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Will a Sapphire Vapor-X HD 7970 GHz go in this computer?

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June 9, 2013 2:07:36 PM

I have one of the computers listed here:

http://www.ebay.co.uk/itm/Vibox-4-0GHz-16GB-Radeon-HD-6...

I really like the majority of the specs, but the graphics card is where it falls flat. I recently came into some money, and figured I might as well treat myself.

So, will these badass AMD HD 7970's work in this?

Cheers!

P.S. If not, can you reccomend me a high-performance graphics card that will?
June 9, 2013 2:17:11 PM

The Vapor-X cards are voltage locked but they are quiet. They also have inferior VRM cooling, so if you plan on OCing, there are better options. At stock the Vapor-x is a nice card.

The Dual-X Sapphire cards are superior in everything except max load operating volumes. It OCs amazing and have VERY good VRMs and PCB.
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June 9, 2013 2:17:24 PM

Should be fine, but you will get a slight bottleneck because the board isn't PCI-E 3.0. Even though it doesn't really change anything but possibly 5 FPS. Most likely i'll suggest for you to get 7870 or 7950 mainly because you'll never be able to push the 7970 based on the motherboard that i believe they're using.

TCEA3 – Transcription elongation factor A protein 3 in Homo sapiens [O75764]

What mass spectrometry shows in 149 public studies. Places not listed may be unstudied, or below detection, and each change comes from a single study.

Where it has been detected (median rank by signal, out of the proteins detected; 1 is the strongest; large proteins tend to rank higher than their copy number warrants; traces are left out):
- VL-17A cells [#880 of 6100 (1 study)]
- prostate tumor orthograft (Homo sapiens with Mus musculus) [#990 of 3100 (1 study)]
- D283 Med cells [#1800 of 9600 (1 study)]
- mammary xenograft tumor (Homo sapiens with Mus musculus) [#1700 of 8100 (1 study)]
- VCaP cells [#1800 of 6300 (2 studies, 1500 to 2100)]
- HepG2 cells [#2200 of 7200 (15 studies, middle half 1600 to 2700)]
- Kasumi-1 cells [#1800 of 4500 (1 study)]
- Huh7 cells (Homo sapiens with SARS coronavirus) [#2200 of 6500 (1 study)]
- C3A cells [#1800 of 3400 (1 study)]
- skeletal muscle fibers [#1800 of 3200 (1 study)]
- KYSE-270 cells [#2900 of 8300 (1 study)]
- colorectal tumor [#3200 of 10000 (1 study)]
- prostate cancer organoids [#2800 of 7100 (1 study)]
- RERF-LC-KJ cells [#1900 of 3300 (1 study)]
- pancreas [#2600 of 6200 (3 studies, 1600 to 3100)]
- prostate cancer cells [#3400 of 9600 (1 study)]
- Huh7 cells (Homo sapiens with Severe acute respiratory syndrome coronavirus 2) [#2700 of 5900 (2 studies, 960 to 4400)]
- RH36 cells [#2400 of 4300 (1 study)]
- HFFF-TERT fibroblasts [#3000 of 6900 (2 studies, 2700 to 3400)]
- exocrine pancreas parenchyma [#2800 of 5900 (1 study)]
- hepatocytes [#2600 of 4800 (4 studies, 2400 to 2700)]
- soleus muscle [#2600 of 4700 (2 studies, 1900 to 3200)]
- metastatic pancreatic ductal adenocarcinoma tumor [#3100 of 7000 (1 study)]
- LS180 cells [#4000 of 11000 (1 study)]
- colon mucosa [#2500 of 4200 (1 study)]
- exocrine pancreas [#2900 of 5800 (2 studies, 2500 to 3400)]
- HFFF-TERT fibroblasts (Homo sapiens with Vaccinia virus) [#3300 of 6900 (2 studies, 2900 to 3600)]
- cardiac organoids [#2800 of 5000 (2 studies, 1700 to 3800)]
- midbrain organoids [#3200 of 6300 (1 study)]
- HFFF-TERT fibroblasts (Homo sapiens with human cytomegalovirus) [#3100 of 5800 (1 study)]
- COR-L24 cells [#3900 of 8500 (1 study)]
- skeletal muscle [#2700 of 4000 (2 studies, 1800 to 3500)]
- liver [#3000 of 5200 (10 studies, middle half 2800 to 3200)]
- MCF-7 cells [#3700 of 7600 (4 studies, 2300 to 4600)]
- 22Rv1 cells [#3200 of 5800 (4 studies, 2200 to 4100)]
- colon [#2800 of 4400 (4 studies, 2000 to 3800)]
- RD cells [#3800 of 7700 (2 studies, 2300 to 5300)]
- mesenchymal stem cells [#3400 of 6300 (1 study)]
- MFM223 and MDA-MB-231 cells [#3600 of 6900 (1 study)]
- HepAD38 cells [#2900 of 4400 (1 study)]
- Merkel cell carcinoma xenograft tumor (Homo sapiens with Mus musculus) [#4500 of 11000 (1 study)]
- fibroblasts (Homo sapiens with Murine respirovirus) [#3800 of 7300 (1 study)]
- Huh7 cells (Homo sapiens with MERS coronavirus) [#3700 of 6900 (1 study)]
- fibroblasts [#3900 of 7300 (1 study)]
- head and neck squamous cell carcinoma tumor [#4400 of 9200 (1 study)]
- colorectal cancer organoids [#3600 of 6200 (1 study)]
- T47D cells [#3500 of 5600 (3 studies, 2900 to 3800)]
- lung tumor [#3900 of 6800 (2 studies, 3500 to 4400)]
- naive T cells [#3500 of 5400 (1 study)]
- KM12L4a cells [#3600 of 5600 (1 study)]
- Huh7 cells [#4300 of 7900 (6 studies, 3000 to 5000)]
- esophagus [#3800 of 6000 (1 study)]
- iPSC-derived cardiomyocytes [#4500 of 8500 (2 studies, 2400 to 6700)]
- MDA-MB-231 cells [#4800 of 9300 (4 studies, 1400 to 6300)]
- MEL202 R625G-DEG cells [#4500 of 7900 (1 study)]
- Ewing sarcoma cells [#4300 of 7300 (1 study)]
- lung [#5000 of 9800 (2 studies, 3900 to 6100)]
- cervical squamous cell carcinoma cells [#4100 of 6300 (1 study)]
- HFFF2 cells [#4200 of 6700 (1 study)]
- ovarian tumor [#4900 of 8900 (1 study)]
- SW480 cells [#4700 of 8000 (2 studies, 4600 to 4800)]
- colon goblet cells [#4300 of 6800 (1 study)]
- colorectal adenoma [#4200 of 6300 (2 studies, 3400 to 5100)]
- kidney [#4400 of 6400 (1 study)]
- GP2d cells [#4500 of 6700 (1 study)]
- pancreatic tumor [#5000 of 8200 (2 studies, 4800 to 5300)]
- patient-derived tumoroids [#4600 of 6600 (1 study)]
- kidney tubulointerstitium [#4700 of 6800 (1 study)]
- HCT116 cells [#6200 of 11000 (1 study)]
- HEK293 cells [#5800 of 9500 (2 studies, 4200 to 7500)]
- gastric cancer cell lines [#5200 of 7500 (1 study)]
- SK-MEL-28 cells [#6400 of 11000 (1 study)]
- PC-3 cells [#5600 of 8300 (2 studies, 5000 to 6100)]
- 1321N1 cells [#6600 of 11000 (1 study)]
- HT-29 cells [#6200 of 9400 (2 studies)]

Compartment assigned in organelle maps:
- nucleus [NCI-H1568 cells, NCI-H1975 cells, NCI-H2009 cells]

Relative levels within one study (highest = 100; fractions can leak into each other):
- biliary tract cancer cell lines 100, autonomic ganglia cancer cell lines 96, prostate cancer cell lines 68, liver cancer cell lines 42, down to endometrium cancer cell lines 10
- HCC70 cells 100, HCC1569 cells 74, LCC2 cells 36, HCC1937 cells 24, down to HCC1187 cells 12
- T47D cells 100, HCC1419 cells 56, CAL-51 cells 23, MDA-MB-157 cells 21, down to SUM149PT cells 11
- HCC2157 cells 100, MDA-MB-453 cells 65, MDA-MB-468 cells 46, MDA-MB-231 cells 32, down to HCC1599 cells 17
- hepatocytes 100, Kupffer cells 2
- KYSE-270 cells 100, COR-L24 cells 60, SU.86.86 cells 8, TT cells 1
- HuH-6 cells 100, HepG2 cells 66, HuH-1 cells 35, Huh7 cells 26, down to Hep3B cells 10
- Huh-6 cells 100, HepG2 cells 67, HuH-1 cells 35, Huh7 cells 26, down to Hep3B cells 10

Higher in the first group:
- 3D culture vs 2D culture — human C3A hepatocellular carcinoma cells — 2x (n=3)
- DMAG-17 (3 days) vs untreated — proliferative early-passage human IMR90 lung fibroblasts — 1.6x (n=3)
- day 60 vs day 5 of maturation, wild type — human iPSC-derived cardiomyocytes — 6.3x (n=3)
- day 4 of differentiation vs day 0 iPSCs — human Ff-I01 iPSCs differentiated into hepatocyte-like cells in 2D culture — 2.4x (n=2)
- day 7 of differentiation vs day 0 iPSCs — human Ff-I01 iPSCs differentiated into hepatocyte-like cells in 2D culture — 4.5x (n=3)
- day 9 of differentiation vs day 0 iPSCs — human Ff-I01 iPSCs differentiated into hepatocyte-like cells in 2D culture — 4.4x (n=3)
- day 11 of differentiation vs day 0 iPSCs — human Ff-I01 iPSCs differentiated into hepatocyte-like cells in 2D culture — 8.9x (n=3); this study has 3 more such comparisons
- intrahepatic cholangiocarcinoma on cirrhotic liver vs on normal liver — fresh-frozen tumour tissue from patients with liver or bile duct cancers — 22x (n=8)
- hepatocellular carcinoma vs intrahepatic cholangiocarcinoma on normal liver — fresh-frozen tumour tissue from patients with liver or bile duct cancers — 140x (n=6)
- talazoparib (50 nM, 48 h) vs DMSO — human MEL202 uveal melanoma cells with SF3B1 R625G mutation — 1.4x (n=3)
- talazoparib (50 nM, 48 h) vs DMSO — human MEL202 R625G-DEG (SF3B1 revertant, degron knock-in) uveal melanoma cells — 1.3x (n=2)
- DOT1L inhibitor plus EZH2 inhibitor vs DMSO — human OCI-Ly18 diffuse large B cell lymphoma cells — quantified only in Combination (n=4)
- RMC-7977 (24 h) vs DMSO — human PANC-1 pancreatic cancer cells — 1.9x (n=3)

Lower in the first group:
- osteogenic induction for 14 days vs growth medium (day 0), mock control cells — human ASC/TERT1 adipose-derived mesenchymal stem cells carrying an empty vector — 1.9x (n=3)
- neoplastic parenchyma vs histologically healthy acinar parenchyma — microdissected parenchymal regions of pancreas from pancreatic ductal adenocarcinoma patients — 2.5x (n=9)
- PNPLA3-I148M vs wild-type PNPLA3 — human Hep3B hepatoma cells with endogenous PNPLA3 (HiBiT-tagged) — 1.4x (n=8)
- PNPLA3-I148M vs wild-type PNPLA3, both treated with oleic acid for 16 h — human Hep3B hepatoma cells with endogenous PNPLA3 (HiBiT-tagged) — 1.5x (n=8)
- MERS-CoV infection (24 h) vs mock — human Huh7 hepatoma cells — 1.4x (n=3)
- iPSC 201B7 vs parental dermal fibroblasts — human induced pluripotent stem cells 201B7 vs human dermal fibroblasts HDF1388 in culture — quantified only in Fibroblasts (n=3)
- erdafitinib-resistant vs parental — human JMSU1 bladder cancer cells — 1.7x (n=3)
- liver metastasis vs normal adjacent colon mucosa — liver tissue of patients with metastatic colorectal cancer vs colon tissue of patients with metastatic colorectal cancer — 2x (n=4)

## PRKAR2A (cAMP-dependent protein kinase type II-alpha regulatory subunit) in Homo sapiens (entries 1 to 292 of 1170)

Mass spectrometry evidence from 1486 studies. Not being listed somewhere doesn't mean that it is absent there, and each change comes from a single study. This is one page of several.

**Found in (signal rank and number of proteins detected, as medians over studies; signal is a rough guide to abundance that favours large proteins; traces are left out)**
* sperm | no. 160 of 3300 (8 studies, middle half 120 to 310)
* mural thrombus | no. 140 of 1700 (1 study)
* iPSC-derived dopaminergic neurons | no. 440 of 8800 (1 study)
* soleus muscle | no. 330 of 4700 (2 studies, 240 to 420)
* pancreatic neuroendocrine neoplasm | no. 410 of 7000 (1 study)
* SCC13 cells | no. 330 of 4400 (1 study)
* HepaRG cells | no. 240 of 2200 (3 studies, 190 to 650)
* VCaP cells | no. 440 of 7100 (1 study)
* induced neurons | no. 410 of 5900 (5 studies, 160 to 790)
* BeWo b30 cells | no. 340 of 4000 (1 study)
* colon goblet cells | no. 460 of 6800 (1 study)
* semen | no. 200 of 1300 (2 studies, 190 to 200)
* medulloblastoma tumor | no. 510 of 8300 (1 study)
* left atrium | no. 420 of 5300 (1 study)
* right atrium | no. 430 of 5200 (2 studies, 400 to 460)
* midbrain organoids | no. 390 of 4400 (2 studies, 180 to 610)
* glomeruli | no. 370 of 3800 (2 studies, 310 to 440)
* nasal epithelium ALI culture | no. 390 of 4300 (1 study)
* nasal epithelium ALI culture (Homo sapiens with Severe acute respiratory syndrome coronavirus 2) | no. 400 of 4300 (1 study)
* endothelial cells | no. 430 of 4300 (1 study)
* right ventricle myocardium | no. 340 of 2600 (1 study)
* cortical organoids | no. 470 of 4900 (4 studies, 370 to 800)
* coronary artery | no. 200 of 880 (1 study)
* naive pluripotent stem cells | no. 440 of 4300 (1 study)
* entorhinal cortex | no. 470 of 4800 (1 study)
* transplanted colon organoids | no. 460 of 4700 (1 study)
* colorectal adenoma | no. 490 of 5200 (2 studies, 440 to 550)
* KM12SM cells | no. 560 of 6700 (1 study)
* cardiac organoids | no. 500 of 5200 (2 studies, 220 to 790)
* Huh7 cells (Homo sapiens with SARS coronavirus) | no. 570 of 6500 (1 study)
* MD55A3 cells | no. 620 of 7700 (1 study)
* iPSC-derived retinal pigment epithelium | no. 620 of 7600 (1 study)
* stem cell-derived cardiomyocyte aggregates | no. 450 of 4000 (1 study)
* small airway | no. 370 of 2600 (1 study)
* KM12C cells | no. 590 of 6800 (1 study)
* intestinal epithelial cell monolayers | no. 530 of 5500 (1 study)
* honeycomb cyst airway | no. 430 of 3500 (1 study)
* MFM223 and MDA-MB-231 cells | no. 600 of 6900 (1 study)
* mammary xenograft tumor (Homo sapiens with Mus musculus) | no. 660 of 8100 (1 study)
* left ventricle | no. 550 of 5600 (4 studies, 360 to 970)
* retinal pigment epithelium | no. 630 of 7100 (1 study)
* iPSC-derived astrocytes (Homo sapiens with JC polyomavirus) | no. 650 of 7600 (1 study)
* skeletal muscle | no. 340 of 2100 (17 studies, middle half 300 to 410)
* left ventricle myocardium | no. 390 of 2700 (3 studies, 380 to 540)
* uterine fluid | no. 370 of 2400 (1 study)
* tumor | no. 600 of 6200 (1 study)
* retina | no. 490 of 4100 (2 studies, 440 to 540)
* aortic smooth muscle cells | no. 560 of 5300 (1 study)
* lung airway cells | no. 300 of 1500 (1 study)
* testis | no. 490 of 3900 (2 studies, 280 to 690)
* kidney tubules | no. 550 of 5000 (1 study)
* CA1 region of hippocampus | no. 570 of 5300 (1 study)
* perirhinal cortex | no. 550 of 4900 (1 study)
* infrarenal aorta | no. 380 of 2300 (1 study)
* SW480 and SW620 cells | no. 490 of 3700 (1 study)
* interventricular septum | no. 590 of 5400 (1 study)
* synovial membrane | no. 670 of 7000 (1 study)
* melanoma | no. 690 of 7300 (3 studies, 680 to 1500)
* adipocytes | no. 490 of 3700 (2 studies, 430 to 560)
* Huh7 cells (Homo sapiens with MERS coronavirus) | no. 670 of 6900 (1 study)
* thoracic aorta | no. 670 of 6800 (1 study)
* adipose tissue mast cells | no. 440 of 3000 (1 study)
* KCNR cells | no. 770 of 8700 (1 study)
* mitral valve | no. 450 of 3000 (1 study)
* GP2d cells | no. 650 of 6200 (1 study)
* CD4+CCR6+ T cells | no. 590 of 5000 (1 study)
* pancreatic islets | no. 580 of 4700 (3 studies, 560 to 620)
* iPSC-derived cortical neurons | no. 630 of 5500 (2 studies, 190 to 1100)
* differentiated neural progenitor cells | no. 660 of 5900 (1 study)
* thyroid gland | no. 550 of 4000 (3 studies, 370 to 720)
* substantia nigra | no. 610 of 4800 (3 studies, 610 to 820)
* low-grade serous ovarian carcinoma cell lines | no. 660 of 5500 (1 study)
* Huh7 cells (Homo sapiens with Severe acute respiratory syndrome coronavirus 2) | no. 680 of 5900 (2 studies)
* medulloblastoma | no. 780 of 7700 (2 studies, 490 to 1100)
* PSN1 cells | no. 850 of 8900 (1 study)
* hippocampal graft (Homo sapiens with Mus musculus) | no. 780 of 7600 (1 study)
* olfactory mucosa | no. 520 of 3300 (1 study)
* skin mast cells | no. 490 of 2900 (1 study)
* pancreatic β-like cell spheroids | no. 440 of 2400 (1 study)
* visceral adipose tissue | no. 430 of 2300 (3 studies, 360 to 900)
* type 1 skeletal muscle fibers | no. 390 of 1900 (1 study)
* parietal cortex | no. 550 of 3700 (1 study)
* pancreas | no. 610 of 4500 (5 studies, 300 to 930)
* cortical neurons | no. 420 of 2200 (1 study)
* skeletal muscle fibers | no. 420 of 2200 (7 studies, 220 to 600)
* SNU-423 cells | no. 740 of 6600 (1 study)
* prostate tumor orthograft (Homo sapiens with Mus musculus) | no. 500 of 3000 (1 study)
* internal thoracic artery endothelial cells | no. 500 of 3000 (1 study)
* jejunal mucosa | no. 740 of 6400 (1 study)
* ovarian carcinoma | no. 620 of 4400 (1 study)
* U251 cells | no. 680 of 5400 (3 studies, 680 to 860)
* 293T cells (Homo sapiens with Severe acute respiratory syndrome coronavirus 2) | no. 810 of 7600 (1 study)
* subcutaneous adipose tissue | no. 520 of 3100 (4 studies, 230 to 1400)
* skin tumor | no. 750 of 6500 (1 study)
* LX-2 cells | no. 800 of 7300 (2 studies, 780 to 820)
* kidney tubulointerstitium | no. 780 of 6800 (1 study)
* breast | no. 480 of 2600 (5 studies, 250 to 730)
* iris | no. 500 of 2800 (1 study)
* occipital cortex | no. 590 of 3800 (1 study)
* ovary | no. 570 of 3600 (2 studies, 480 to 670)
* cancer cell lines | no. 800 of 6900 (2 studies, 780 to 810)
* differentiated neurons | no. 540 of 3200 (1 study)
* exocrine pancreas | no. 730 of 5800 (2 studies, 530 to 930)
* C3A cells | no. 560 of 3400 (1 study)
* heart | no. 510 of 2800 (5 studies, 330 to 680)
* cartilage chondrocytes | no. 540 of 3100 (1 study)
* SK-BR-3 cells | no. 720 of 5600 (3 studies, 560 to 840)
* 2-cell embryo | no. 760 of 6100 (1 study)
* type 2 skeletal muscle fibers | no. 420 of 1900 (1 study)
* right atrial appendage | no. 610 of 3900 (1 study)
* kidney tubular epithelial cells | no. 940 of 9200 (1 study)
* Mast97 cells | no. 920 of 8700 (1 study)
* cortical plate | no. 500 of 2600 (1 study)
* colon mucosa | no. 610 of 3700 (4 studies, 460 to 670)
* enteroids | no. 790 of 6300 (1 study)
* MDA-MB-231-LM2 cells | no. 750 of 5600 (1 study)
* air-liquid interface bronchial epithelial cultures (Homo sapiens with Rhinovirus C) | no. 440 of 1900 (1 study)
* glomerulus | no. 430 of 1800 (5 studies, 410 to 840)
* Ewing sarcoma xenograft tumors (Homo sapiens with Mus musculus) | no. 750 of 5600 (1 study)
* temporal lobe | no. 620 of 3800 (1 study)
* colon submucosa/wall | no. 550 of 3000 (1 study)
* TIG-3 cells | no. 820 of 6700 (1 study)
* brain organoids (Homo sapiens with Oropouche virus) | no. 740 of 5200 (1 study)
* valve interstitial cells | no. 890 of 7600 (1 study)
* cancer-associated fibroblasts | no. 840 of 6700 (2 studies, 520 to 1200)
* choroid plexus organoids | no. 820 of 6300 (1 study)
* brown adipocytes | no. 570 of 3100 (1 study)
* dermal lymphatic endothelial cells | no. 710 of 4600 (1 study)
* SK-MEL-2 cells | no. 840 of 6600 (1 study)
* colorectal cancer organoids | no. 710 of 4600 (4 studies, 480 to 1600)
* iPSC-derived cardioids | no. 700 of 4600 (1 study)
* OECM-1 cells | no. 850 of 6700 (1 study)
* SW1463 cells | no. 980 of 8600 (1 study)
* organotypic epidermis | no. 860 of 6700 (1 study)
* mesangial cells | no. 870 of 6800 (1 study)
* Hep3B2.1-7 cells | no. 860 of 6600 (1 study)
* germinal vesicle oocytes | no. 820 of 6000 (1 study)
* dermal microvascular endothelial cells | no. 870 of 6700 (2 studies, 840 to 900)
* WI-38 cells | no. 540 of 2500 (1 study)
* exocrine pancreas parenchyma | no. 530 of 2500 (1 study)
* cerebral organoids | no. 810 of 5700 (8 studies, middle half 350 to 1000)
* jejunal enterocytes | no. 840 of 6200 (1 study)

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June 9, 2013 2:20:04 PM

No. It doesn't have a real power supply. The CPU is entry-level at this point and it's kind of a waste to connect it with a high-end GPU. That is, if that power supply could handle it safely, which it can't.

Not a fan of this rig at that price.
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June 9, 2013 2:24:43 PM

mafisometal said:
Should be fine, but you will get a slight bottleneck because the board isn't PCI-E 3.0. Even though it doesn't really change anything but possibly 5 FPS. Most likely i'll suggest for you to get 7870 or 7950 mainly because you'll never be able to push the 7970 based on the motherboard that i believe they're using.


DSzymborski said:
No. It doesn't have a real power supply. The CPU is entry-level at this point and it's kind of a waste to connect it with a high-end GPU. That is, if that power supply could handle it safely, which it can't.

Not a fan of this rig at that price.


This is true...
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June 9, 2013 2:52:23 PM

mafisometal said: